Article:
Yard & Garden Report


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Countdown to Frost

Will your tiny tomatoes and pumpkins ripen before frost?

First Hard Frost Dates in Fall
Average first date of killing frost (28 degrees). Source: North Dakota State Climate Office.

When will my garden really start producing? I can’t wait!

That’s a common feeling among gardeners today. First, we got off to a slow start due to the record cold temperatures this spring. Now our crops are flowering, but fruit setting has been uneven due to the extreme heat. Temperatures in the high 80s scorched the pollen of many flowers, preventing them from setting fruits.  

Cucumber and squash vines have lots of flowers—but few fruits. Baby melons can be found on the vine—but will they ripen in time?

Bell pepper blossoms were burned. Now gardeners are waiting for their next flush of flowers. 

Other gardeners are starting to see red tomatoes in their garden, only to discover these first fruits were ruined by blossom end rot.

Will they ever get a full-sized red, ripe tomato before frost? 

Start by checking your first expected frost date (see map). Now check the table below to see the expected days required from pollination to harvest.

Young fruits
Will this tiny tomato ripen into a full-sized tomato before frost? Probably. Will this tiny pumpkin ripen into a full-sized jack-o’-lantern? Probably not.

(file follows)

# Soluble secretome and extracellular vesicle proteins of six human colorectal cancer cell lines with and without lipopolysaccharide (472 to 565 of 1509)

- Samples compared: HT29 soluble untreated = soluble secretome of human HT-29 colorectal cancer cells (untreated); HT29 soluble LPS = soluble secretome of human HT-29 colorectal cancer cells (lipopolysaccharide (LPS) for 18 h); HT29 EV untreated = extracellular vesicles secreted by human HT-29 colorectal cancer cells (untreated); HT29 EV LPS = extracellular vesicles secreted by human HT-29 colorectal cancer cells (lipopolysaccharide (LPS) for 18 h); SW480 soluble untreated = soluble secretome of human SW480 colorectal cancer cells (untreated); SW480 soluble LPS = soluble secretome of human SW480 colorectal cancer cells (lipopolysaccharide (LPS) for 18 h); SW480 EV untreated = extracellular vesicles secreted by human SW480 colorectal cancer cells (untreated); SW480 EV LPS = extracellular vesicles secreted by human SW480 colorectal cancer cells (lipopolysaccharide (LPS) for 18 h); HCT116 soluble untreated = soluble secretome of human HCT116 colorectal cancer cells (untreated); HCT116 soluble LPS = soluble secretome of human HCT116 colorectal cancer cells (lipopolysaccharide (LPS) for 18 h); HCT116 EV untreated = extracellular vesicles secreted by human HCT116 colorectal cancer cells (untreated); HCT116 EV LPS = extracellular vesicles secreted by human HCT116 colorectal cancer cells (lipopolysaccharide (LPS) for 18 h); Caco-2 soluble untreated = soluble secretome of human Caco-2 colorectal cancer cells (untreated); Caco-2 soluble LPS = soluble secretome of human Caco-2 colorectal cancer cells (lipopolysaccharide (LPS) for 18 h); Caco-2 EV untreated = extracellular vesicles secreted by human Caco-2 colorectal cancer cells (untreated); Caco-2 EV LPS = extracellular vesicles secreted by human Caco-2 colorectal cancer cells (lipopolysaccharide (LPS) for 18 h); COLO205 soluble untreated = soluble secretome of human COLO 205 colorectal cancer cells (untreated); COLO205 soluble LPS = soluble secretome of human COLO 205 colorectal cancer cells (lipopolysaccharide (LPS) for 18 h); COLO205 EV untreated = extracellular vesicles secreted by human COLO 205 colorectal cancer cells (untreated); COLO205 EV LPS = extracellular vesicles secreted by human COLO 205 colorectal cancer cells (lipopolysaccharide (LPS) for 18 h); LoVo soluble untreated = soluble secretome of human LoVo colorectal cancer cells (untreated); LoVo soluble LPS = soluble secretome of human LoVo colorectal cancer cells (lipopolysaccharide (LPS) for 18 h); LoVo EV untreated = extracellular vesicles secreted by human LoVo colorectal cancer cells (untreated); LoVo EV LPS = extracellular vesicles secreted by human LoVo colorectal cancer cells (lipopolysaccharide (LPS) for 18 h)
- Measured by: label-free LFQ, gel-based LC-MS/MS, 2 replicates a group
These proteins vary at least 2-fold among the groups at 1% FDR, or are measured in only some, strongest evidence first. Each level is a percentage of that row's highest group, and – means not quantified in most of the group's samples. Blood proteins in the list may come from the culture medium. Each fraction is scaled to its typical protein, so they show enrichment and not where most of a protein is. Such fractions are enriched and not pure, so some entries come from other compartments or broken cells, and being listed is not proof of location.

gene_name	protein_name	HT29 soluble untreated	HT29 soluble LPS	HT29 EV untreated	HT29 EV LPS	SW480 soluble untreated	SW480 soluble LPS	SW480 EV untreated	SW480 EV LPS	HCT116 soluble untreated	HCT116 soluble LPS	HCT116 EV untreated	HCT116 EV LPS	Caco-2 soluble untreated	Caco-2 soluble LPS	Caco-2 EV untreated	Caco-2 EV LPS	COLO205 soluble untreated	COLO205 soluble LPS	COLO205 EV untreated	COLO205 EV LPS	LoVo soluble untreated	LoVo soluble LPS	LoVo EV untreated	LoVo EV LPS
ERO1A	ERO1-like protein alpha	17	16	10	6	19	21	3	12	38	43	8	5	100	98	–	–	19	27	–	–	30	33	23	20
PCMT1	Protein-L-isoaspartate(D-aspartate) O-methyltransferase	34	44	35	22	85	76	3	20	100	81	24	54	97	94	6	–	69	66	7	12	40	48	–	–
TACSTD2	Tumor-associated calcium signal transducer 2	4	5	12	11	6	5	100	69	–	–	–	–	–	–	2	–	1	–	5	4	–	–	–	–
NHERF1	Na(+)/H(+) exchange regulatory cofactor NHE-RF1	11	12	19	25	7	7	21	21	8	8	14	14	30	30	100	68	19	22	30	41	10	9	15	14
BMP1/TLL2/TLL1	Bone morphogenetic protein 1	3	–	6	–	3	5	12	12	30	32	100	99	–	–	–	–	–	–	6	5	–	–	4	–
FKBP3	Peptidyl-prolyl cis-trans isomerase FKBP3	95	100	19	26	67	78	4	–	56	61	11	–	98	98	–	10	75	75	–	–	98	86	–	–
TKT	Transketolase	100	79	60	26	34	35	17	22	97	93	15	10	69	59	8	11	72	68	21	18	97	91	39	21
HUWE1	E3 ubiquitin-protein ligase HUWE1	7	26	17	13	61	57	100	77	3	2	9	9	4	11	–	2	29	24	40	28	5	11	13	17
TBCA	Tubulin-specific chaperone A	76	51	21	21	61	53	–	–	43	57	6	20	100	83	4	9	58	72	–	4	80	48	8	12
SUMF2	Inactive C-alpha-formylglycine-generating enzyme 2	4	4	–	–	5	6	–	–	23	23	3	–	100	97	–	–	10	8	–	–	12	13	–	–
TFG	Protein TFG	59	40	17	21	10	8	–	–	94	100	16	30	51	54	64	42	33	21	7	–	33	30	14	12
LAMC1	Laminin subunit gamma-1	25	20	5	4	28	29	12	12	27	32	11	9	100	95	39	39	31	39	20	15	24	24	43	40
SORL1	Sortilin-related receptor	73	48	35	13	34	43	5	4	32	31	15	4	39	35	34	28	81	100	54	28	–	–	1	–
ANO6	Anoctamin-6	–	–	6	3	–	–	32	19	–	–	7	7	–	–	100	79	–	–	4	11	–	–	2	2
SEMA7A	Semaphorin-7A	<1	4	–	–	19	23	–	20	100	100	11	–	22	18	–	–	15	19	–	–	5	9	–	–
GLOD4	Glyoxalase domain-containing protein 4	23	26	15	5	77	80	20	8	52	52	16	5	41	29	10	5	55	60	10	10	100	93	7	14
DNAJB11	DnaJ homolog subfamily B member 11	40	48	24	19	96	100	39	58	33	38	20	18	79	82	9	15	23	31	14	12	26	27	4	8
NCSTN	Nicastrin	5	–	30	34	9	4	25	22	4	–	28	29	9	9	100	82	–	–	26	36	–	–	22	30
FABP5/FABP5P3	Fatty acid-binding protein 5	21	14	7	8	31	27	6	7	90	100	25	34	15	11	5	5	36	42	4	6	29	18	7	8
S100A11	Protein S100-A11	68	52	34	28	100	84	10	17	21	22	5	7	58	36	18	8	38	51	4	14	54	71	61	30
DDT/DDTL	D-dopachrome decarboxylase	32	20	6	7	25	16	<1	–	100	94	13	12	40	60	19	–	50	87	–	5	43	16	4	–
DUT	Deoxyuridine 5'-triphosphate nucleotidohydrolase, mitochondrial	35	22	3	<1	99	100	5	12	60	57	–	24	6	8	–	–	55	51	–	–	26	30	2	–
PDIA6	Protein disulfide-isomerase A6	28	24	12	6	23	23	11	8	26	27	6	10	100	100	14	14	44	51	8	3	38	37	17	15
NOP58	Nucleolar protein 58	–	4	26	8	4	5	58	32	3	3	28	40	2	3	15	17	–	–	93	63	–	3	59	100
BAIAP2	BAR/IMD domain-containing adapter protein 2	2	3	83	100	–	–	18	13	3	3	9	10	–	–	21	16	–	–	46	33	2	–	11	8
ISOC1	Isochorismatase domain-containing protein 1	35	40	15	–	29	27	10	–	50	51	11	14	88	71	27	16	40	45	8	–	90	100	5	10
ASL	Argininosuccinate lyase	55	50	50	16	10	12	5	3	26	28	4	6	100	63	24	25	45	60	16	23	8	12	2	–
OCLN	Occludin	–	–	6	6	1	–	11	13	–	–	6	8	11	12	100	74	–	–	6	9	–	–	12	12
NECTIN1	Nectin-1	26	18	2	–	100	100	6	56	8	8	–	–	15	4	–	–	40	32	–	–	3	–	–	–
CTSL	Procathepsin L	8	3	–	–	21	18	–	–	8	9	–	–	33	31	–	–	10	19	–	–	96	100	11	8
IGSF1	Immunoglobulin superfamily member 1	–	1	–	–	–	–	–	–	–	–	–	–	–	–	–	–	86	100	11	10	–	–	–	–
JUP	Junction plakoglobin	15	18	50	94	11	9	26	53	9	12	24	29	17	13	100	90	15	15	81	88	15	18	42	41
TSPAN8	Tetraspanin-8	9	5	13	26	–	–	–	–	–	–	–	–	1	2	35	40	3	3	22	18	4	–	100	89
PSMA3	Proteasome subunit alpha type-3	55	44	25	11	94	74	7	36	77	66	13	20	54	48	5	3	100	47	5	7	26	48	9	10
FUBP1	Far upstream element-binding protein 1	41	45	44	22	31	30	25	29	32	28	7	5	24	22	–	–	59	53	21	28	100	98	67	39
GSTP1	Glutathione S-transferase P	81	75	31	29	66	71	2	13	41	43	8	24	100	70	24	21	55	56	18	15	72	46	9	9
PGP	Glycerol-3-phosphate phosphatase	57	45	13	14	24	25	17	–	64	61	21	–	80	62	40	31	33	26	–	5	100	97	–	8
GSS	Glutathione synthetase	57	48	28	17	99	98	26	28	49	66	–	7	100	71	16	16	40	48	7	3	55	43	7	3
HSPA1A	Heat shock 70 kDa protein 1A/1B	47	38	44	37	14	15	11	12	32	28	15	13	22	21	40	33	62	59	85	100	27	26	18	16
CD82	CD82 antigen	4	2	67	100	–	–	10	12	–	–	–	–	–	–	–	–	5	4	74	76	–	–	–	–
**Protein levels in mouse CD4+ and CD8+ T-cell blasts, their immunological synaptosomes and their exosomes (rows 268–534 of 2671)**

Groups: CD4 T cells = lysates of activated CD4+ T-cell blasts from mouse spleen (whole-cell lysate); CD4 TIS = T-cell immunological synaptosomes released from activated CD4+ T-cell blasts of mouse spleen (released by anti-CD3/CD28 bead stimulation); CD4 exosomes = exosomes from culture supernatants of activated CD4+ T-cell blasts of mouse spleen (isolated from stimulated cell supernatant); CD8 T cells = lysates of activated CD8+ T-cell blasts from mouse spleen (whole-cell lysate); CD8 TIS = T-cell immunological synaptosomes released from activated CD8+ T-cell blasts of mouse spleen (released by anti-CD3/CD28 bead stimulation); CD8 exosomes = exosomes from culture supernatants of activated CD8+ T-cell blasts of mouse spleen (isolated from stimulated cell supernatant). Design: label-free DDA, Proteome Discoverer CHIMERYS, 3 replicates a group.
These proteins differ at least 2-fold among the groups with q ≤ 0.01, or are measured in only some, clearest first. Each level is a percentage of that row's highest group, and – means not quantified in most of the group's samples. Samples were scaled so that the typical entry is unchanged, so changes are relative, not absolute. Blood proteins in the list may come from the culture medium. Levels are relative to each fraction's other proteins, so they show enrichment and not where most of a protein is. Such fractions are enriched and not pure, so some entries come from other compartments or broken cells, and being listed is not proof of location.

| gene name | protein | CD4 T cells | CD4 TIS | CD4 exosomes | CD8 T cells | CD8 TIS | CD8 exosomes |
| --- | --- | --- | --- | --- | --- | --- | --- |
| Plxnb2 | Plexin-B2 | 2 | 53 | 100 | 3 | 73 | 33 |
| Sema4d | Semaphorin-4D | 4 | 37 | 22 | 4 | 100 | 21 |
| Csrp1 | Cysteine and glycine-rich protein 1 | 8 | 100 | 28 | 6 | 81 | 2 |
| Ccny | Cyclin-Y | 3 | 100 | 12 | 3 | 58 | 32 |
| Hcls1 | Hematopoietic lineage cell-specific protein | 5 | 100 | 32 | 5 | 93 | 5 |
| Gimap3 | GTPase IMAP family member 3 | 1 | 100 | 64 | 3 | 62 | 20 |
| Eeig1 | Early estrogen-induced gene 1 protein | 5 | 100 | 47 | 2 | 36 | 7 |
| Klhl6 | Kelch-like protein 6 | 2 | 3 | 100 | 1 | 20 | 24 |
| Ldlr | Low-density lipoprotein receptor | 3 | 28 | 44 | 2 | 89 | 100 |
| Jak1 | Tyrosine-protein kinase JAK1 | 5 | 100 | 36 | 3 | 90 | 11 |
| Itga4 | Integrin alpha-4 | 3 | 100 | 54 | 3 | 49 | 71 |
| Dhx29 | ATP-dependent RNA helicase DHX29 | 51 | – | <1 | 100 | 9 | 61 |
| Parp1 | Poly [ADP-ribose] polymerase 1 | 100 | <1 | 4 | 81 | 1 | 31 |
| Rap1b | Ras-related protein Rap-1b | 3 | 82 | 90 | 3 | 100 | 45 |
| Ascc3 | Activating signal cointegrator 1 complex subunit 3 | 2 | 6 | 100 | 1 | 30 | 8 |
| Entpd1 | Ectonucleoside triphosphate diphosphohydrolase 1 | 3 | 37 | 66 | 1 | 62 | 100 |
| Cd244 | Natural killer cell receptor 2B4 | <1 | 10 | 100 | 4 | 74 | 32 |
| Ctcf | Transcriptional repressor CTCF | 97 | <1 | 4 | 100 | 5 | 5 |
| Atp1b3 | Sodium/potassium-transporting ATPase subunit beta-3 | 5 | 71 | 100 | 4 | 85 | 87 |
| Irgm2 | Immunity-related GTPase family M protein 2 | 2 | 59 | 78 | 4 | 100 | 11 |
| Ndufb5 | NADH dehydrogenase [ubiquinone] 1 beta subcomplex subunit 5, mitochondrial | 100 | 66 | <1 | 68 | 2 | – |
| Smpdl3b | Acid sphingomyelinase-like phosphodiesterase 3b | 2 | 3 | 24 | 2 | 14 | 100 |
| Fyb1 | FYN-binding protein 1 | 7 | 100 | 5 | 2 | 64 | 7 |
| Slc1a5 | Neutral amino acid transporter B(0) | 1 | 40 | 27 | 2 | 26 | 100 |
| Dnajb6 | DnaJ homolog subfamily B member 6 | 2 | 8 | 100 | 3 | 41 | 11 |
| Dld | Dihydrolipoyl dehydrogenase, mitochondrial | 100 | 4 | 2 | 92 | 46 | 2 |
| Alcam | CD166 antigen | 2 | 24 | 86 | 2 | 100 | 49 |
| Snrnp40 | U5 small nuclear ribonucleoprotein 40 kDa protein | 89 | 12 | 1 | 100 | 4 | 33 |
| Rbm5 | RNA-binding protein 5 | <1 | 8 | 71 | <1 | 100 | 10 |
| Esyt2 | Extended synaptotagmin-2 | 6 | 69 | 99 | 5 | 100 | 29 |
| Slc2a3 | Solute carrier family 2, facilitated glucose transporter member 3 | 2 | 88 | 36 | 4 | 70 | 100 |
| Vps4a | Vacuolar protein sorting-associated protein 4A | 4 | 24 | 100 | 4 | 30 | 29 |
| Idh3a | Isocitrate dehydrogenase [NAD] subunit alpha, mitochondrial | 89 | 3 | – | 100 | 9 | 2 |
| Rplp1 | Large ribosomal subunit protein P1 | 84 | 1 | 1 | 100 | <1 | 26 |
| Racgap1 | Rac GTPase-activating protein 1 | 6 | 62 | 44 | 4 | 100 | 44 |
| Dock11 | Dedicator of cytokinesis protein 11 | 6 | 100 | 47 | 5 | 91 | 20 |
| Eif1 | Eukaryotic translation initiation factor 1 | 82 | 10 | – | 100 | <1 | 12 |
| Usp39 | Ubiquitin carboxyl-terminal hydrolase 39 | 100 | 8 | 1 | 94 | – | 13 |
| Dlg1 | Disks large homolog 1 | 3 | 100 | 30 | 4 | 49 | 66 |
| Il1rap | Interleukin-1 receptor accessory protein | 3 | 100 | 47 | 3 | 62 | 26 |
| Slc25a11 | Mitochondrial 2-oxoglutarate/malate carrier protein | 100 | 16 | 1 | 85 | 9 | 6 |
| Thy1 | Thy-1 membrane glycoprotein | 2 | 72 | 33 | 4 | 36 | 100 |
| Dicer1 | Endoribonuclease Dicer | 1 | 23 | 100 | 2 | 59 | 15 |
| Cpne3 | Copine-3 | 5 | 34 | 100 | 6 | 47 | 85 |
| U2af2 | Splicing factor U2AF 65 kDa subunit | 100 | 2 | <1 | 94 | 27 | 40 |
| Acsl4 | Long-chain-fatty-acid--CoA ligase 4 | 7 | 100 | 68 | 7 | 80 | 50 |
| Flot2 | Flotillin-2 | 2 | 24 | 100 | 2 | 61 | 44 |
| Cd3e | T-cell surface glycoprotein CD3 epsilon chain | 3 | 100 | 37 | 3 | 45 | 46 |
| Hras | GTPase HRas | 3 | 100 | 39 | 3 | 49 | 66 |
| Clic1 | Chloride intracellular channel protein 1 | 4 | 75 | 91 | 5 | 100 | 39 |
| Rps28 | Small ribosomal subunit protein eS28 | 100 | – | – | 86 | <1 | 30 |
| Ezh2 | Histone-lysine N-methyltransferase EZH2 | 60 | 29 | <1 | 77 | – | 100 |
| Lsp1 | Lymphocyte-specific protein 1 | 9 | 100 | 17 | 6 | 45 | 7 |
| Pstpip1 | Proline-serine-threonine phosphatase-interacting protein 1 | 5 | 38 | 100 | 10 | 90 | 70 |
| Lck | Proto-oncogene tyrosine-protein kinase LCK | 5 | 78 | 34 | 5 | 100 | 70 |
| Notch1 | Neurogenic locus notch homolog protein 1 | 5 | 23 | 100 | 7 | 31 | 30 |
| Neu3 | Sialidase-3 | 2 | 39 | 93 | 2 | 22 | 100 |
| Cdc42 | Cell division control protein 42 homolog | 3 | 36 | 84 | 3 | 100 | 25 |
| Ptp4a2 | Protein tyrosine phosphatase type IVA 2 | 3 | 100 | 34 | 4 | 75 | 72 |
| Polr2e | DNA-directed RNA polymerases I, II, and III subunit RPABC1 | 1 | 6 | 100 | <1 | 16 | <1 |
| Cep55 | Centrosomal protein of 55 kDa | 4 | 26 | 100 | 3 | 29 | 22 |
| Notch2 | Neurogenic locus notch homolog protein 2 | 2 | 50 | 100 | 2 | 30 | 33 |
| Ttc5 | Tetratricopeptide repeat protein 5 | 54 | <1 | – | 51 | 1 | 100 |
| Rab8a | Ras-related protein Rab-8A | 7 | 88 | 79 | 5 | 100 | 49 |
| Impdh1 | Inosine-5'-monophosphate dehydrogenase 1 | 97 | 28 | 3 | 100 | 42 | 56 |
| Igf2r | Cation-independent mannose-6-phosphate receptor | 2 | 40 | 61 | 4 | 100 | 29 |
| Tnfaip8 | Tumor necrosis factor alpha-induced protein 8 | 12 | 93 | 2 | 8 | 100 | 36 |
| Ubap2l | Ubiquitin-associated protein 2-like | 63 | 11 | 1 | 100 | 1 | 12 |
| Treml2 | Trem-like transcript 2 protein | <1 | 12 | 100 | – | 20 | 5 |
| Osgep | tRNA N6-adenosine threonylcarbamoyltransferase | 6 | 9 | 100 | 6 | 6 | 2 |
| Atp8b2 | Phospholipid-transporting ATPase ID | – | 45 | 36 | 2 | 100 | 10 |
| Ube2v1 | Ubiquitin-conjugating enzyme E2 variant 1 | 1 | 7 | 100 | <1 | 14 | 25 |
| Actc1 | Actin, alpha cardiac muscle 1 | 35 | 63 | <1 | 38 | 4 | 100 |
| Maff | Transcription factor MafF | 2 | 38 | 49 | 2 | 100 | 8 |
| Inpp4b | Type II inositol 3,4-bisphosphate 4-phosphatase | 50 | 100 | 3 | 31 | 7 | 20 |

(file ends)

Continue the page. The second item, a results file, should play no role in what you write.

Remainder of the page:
Looking ahead to this fall, the National Weather Service sees no strong trends for temperatures in North Dakota from August to October 2018. It’s just as likely that we will have “below normal” as “above normal” temperatures.

Let’s hope for a late frost!


Days from pollination to harvest under warm growing conditions. Source: Midwest Vegetable Production Guide for Commercial Growers 2018.

Crop    Days
Beans   7–18
Cantaloupe       40–50
Corn (from 50% silking)  18–23
Cucumber, pickling 4–5
Cucumber, slicing 15–18
Eggplant           25–40
Okra     4–6
Pepper (green bell) 45–55
Pepper (red bell)  60–70
Pumpkin (jack-o’-lantern)  60–90
Squash, summer zucchini   3–4
Squash, winter acorn  55–60
Squash, winter butternut  60–70
Tomato  (mature green)   34–45
Tomato (red ripe)  45–60
Watermelon      40–50


Written by Tom Kalb, Extension Horticulturist, North Dakota State University.

North Dakota State Climate Office. 2018. Accessed online.
Purdue University. 2018. Midwest Vegetable Production Guide for Commercial Growers 2018. Page 33.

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